Mills Administration Announces First Call for Proposals Since 2017 for Land for Maine’s Future Program

The Mills Administration today announced a call for proposals for conservation and recreation projects through the Lands for Maine’s Future Program (LMF).

This LMF funding opportunity is the first since 2017 and is the direct result of Governor Mills’ proposing and lawmakers approving $40 million over four years to replenish the program in the most recent biennial budget. LMF is the State's primary funding vehicle for conserving land for its natural and recreational value.

“As we push full speed ahead on our economic recovery, now is the time to conserve in perpetuity the natural resources that form the backbone of our rural economy,” said Governor Janet Mills. “To sustain our heritage — our farms, forests and working waterfronts, saving them from development and making sure they are forever available to fishermen, families and farmers of Maine – I am excited to issue the first call for proposals since 2017 for the Land for Maine’s Future Program. Preserving and protecting our cherished lands is one of our highest callings, and I encourage all who are interested to consider the program.”

"The LMF Program has a lengthy history of protecting Maine's natural resources, and with this new infusion of funding, will continue advancing its important work on behalf of the people of Maine," commented DACF Commissioner Beal. "This call for proposals will bring forth the next generation of land conservation, including supporting our state climate objectives."

"The LMF board and program staff are committed to making funds available to our applicant community as quickly as possible while maintaining a fair and equitable process that focuses on targeted conservation priorities," LMF Director Sarah Demers.

“This opportunity to invest 40 million dollars in Maine’s special lands and waters and to work with our amazing conservation partners is a welcome and exciting challenge. Maine people have a long-standing record of supporting the LMF Program, and we all appreciate the leadership of both Governor Mills and the Legislature for making the protection of our state’s natural resources a top priority,” LMF Board Member Barbara Trafton.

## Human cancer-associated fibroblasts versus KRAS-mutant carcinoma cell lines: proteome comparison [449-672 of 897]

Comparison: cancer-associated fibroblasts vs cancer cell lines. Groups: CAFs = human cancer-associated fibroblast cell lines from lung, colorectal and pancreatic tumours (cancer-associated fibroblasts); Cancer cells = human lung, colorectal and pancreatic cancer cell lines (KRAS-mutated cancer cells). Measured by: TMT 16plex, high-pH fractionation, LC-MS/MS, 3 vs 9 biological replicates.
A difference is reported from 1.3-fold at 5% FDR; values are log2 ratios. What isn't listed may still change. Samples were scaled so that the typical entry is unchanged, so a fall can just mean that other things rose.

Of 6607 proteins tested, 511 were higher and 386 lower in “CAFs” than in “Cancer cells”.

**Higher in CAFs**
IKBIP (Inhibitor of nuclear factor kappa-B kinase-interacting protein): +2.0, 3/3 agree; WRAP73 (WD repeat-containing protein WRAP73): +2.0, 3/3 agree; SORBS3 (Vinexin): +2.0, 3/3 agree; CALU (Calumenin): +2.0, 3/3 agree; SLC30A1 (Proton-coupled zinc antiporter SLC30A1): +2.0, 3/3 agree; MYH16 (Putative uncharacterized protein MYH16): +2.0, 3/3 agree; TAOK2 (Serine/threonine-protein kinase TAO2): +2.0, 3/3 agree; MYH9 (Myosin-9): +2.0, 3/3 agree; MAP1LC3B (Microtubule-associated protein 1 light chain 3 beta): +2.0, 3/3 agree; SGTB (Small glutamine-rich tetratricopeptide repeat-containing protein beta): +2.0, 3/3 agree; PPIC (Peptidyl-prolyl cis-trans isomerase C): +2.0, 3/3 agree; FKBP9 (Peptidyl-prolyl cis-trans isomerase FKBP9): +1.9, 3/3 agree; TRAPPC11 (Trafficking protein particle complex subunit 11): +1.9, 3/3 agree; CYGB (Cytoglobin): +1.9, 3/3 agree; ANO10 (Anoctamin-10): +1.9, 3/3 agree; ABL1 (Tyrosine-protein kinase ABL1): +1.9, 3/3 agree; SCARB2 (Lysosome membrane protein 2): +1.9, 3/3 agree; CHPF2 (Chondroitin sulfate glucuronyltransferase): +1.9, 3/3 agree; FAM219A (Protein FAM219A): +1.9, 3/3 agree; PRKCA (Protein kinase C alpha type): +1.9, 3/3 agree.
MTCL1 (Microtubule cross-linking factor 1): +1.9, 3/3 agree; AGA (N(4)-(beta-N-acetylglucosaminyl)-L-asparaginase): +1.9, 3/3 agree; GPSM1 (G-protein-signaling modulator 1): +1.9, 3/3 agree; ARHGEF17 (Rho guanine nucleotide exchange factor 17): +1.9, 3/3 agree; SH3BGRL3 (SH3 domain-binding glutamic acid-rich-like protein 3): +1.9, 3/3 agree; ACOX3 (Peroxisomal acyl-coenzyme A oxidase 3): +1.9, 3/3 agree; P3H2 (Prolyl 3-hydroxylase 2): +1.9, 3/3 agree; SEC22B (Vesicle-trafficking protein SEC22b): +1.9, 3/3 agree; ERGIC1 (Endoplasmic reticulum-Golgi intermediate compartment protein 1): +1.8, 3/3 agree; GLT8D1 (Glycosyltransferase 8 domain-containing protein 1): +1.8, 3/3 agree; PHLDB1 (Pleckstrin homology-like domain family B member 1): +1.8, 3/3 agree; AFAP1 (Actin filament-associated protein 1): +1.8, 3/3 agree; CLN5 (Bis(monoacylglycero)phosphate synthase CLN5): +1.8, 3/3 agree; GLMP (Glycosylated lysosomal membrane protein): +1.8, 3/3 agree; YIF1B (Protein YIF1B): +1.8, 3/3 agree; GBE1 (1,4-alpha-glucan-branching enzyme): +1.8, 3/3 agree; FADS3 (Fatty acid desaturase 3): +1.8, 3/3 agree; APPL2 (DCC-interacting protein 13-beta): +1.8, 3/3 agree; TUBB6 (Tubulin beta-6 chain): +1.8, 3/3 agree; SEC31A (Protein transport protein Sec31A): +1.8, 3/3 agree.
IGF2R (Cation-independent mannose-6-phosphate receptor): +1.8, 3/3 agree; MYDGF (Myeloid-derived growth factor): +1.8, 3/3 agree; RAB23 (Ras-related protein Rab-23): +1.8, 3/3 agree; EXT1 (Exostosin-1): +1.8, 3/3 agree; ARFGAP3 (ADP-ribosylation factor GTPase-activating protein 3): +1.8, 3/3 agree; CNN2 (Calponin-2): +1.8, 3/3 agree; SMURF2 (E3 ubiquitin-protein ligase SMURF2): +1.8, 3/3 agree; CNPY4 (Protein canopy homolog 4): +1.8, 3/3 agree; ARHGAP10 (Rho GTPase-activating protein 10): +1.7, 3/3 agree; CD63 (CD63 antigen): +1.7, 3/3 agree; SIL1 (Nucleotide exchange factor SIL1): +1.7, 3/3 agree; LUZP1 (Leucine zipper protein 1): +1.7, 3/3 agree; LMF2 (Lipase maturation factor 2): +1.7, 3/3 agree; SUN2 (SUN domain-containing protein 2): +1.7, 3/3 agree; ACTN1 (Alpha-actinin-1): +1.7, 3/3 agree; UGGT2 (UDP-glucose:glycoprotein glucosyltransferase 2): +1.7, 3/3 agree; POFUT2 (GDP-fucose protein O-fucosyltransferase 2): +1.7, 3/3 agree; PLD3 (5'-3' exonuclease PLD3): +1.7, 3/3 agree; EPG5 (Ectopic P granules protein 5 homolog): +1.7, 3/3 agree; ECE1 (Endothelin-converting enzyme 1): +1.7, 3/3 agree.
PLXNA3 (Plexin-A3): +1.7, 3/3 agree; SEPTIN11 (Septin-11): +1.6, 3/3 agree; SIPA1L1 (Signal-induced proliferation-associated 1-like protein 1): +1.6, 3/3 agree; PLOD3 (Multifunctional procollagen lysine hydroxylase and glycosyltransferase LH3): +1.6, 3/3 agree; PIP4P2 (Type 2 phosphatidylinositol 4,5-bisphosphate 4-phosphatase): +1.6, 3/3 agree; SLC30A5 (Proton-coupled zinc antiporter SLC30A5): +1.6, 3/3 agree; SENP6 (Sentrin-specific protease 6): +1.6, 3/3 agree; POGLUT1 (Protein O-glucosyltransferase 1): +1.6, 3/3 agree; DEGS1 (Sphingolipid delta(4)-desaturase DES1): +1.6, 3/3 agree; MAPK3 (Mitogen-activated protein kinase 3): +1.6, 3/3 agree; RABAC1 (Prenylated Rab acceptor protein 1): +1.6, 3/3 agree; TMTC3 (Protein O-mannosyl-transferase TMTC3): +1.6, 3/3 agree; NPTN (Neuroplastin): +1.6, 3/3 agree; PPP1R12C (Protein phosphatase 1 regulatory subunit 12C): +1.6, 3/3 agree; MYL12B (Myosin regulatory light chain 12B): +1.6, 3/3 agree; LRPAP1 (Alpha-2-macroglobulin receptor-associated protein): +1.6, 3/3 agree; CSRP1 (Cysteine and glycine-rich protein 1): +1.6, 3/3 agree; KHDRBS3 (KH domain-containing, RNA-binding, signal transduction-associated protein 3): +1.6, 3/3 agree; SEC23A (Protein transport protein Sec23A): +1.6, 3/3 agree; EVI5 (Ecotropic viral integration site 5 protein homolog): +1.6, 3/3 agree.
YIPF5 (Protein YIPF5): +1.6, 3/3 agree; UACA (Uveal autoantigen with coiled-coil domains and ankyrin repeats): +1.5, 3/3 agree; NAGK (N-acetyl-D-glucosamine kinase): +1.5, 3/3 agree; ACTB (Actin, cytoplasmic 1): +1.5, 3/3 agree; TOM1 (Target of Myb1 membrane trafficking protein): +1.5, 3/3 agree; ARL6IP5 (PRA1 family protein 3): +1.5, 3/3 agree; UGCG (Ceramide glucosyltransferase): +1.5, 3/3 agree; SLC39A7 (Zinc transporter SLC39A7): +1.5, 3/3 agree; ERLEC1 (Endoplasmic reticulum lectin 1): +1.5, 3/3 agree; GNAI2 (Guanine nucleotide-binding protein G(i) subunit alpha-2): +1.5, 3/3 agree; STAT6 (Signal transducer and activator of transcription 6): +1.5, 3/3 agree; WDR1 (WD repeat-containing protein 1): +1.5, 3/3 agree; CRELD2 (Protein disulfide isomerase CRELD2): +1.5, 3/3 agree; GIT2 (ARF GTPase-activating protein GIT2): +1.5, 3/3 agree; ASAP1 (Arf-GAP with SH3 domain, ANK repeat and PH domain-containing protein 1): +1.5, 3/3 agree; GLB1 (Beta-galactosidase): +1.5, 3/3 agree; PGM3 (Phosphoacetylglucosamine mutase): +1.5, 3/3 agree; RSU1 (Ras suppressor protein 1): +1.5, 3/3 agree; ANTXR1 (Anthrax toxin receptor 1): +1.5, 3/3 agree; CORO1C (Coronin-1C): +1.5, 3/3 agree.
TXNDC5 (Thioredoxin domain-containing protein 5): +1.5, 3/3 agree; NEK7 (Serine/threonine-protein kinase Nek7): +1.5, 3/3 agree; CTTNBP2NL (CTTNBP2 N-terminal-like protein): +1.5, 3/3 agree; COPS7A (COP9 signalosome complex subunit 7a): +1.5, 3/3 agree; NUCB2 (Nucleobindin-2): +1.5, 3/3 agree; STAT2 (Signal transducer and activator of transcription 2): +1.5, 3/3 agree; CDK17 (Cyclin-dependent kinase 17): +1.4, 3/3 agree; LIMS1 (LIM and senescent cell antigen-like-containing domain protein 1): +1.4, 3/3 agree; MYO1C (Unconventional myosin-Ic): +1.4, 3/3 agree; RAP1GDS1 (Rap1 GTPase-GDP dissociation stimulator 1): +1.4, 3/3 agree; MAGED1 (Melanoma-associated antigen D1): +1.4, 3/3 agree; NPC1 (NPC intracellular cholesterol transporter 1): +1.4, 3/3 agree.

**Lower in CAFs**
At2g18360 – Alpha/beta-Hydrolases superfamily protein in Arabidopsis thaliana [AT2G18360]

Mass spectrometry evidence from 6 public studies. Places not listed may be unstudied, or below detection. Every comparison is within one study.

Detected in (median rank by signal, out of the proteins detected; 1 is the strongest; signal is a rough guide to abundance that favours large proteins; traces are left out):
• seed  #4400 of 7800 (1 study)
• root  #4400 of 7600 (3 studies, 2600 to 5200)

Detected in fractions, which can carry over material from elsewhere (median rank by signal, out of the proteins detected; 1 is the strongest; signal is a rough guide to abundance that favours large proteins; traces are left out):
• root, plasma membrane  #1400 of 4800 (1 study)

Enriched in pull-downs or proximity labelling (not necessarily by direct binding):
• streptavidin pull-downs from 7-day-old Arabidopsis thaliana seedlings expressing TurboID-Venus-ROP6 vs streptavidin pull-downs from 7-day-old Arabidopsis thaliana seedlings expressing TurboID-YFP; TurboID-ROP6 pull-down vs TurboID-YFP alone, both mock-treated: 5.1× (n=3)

Maine has made considerable progress in conserving land but there is much more to do. Land for Maine’s Future assures that we continue to make progress conserving what we all know and love for future generations,”LMF Board Member Don Kleiner.

LMF project awards include the conservation of working forests, farms, and commercial waterfronts, public access to our woods and waters, and the protection and management of wildlife.

Several program priorities and practices were formalized through the budget bill, including establishing a Community Conservation funding category to replace the local and regional significance categories. Projects addressing climate change and deer habitat will have priority. Additionally, it is now a statutory requirement that, except for working farms and working waterfronts, lands acquired with LMF funds may not prohibit public access, hunting, fishing, and trapping, which has been the practice since the program started more than 30 years ago.

LMF is the State of Maine's primary funding vehicle for conserving land for its natural and recreational value. The program was established in 1987 when Maine citizens approved a bond to fund $35 million for the purchase of lands, and the program’s priority is to conserve Maine landscape, recognizing that working lands and public access to these lands is critical to preserving Maine's quality of life.

Since then, LMF has conserved nearly 604,000 acres of land, more than half of which – 333,425 acres – has been working lands. This includes 41 farms and 9,755 acres of farmlands and 26 commercial working waterfront properties, along with 1,272 miles of shorelines of rivers, lakes and ponds, 58 miles of coastline, and 158 miles of former railroad corridors for recreational trails.

Prior to this $40 million infusion, the fund was nearly depleted. Now that it is replenished, LMF can continue its robust conservation efforts, leveraging Federal funding enacted last year through The Great American Outdoors Act, which is expected to send tens of millions of dollars to the state for protection and conservation efforts.

Full details about the types of projects supported, who is eligible to apply, the application process, and the 2021 LMF Proposal Workbook are available now on the LMF webpage.